More than 50,000 rural families have become homeowners using their “sweat equity” as their down payment on an affordable USDA mortgage.

What is “sweat equity?” These families have helped build their own homes and provided most of the construction labor with guidance from a qualified construction supervisor through USDA’s Mutual Self-Help Housing Loan Program. The “sweat equity” — the savings in labor costs — reduced the amount of the home loan and made the monthly payments affordable.

June is National Homeownership Month. USDA is celebrating the self-help program and the 50,000+ rural families who have invested in a home of their own through self-help housing. Read more »

The Promise of a Brighter Future

L to R: Vernon Brown, USDA Community Program Director in Kentucky; RHS Administrator Hernandez; and Thomas Fern, USDA Rural Development State Director for Kentucky.

L to R: Vernon Brown, USDA Community Program Director in Kentucky; RHS Administrator Hernandez; and Thomas Fern, USDA Rural Development State Director for Kentucky.

Recently, I visited southeastern Kentucky, where I joined Rural Development State Director Tom Fern on a whirlwind tour to parts of an eight-county region designated by President Obama as a rural Promise Zone and by Secretary Vilsack as part of USDA’s StrikeForce initiative covering 73 Kentucky counties.

During my first stop, I joined Congressman Hal Rogers as he announced a $23 million loan (funded by USDA’s Community Facilities program) to purchase the property and facilities of the Knox County Hospital in Barbourville.  That loan was the first one to come across my desk last December shortly after I joined USDA. Meeting with some of the 200-plus dedicated employees of that hospital affirmed my belief that granting that loan was the right decision, as the funding will enable those healthcare workers to continue to serve the families of the region. Read more »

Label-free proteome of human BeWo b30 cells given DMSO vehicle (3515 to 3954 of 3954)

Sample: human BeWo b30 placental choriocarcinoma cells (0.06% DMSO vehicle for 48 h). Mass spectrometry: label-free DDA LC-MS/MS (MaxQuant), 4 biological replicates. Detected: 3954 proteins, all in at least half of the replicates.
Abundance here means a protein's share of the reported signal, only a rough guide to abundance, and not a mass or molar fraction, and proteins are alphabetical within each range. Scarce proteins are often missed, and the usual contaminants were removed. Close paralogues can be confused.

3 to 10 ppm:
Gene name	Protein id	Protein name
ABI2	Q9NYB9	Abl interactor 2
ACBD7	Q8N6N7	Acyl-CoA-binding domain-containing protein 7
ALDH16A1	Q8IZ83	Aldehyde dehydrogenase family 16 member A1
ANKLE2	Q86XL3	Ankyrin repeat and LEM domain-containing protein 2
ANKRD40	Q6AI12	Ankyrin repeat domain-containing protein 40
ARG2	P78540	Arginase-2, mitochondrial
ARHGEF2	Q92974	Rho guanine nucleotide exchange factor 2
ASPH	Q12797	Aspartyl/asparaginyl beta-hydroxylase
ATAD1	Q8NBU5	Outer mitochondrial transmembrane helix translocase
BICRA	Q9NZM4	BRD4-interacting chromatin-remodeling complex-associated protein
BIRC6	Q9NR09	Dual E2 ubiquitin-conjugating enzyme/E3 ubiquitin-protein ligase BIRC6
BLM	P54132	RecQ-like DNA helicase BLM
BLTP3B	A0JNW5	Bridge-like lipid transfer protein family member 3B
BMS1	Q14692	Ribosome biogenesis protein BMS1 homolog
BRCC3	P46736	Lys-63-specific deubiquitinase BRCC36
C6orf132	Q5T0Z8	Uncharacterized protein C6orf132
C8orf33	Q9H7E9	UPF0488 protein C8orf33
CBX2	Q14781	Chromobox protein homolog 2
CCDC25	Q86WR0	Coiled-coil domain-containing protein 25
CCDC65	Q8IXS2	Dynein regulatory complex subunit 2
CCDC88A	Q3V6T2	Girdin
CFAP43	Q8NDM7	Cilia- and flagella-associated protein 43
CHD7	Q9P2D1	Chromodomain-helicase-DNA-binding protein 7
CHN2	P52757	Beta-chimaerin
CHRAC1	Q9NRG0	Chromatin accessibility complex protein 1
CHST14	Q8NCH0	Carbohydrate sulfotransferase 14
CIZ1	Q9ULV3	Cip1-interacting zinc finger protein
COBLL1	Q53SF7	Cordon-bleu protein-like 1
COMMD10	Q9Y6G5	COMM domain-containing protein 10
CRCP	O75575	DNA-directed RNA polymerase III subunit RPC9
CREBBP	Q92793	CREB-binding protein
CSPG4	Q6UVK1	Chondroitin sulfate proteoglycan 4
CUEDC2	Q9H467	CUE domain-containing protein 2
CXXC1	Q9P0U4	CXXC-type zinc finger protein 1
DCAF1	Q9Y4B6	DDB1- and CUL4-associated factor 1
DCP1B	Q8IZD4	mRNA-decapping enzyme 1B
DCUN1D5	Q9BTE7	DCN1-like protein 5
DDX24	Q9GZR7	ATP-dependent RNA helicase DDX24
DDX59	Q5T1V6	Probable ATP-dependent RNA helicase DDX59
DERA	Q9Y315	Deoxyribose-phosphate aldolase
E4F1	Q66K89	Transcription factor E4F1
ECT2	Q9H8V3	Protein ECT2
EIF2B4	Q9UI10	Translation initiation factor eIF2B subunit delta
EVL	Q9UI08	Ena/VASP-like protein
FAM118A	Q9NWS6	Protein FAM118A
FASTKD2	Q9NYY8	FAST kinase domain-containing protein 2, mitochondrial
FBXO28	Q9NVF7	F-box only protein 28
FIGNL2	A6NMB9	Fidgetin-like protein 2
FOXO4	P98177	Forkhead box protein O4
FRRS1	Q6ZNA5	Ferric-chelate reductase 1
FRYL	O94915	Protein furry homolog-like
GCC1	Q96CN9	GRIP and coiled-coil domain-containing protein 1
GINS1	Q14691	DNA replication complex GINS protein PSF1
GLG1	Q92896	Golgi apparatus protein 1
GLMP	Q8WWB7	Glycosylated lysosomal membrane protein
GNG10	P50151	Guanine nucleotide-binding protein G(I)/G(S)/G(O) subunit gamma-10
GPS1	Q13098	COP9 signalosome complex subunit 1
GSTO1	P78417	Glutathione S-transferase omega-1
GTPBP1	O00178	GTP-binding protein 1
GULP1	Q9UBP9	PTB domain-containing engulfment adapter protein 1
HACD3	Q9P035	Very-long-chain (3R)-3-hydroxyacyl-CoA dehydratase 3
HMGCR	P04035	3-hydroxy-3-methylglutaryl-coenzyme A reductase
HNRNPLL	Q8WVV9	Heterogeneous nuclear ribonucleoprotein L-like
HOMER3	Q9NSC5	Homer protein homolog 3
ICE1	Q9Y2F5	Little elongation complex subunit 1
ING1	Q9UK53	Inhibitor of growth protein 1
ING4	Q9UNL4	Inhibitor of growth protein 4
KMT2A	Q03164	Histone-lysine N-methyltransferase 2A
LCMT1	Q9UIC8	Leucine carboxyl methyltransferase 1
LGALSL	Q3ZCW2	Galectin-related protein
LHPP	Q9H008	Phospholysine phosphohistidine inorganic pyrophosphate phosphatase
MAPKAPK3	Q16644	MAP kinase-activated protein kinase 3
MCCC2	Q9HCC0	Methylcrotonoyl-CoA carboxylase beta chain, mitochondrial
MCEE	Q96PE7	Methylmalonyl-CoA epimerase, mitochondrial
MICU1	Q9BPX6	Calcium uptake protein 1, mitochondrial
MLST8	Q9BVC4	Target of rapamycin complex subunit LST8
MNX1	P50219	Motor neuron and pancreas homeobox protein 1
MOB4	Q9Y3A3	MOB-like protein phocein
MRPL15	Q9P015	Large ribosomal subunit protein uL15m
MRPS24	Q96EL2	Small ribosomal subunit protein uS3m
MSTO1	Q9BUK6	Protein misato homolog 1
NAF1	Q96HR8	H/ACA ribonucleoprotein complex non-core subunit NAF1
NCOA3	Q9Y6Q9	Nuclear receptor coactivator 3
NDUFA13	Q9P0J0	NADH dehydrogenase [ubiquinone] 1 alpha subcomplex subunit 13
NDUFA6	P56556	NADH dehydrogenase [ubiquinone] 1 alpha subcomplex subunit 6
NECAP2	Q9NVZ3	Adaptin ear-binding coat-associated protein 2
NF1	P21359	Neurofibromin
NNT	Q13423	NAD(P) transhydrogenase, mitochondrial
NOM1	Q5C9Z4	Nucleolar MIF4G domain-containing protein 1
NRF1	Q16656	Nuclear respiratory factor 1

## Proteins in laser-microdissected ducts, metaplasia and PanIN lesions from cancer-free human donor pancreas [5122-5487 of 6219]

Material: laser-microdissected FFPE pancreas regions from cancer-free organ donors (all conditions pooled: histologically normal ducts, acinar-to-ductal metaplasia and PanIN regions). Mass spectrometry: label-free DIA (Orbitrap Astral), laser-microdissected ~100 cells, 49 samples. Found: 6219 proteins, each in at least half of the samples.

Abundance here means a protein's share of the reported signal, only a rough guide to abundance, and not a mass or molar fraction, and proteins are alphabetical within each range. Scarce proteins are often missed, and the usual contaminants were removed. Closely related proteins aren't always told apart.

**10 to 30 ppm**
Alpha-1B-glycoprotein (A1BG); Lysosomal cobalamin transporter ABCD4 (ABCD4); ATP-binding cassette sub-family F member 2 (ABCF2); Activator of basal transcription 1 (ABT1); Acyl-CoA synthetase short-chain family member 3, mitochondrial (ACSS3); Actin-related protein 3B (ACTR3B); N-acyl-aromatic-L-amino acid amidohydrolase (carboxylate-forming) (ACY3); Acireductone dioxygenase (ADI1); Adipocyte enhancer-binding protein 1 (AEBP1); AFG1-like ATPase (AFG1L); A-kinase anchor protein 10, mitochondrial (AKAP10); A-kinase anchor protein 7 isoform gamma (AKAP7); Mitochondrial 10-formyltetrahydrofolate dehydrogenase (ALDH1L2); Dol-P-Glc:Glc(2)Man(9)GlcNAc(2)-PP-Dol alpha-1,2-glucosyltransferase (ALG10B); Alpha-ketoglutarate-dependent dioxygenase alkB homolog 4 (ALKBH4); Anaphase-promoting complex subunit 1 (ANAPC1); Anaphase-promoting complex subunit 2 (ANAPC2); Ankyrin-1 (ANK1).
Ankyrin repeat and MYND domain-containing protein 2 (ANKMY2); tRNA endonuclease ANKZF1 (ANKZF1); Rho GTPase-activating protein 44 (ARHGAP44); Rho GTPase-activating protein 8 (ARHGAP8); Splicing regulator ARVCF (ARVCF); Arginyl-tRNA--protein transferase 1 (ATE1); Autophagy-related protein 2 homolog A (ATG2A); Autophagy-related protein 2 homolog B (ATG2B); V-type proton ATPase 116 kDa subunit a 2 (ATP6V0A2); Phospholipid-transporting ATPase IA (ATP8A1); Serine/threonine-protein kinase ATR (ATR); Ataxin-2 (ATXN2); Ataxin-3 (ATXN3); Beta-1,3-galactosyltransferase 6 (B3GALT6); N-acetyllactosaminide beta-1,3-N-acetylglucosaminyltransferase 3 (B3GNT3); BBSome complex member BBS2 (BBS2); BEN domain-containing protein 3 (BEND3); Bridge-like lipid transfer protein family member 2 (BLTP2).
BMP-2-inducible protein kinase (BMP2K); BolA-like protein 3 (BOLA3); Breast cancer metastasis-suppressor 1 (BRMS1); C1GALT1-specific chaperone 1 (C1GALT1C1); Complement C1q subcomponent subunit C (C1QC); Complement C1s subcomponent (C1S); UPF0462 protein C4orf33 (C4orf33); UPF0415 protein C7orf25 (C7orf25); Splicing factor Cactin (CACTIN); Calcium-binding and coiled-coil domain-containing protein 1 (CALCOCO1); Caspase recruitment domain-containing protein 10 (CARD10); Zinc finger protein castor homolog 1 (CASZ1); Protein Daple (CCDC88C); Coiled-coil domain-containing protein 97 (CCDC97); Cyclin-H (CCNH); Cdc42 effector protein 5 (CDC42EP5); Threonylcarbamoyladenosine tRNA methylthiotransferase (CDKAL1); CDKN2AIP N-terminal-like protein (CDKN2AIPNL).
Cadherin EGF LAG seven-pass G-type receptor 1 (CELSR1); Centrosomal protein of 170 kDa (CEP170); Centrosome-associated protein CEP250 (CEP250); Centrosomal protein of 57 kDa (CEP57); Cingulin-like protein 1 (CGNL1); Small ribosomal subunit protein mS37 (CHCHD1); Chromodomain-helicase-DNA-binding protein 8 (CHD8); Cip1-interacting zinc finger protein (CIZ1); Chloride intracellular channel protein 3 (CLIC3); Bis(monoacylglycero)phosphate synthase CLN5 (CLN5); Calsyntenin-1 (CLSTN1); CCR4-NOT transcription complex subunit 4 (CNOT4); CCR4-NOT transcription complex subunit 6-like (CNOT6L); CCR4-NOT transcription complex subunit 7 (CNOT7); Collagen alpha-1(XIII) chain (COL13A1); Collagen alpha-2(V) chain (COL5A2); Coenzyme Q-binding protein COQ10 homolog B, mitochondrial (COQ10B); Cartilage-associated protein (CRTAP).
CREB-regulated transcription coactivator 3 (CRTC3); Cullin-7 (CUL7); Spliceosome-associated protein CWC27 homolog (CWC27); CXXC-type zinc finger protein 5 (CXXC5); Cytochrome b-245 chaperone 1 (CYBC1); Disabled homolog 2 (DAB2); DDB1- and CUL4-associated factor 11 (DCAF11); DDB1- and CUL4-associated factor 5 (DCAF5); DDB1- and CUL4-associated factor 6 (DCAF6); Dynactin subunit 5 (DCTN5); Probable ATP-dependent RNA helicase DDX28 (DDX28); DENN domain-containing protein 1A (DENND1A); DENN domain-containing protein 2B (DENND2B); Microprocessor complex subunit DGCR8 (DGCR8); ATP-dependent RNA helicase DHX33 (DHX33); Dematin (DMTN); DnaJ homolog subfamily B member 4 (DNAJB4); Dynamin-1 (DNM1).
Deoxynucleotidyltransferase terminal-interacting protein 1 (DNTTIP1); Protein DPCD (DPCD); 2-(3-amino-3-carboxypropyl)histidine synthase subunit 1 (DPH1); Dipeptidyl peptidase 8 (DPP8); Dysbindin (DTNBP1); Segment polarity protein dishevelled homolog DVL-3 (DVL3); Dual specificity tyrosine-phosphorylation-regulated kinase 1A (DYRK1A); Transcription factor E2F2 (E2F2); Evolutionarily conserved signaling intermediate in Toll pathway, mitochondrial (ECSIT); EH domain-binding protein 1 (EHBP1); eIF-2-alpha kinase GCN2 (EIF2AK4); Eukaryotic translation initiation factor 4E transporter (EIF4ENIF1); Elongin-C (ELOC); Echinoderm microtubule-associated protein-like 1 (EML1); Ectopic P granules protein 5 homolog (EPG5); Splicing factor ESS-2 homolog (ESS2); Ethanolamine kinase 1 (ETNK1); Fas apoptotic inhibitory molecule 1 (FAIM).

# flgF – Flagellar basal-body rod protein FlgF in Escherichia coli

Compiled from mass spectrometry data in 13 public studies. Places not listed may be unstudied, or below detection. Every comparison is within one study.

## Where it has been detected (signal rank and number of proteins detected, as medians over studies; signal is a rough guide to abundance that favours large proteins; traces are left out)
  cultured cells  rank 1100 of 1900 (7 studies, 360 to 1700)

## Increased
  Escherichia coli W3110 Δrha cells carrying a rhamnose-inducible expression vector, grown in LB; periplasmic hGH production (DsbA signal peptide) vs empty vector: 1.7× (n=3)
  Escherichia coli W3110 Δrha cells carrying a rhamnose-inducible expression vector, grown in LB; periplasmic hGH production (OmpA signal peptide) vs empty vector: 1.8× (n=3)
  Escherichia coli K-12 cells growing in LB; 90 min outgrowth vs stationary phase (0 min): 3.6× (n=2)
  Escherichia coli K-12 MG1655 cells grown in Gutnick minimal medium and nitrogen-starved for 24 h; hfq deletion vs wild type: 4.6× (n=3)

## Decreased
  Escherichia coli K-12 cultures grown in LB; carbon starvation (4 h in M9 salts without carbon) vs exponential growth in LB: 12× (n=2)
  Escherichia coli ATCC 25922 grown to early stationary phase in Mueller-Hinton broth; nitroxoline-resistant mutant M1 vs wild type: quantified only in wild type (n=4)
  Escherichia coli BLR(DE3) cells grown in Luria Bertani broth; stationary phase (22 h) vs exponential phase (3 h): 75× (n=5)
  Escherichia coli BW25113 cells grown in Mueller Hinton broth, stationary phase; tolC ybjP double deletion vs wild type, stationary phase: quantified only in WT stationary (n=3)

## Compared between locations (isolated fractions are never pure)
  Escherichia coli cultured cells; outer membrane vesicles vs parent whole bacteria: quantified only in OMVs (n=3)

Wildfires at His Doorstep Inspires Meteorologist to Develop a Tool to Help Firefighters

Shyh-Chin Chen is a research meteorologist for the Pacific Southwest Research Station in California. Having experienced wildland fire literally on his home’s doorstep at least several times during the last decade, he has a passion for developing new weather forecasting tools to help firefighters predict and combat fires more effectively. Here he is shown with the Firebuster web tool.  (U.S. Forest Service)

Shyh-Chin Chen is a research meteorologist for the Pacific Southwest Research Station in California. Having experienced wildland fire literally on his home’s doorstep at least several times during the last decade, he has a passion for developing new weather forecasting tools to help firefighters predict and combat fires more effectively. Here he is shown with the Firebuster web tool. (U.S. Forest Service)

Imagine a research meteorologist focused on developing the kind of detailed weather forecasts that firefighters need to fight wildland fires. Accurate, timely information is critical.

Then understand that he has faced wildland fire on his doorstep in Ramona, Calif., near San Diego at least three times since 2003.

Those experiences fuel the passion that Shyh-Chin Chen brings to his work to protect human life and property. Read more »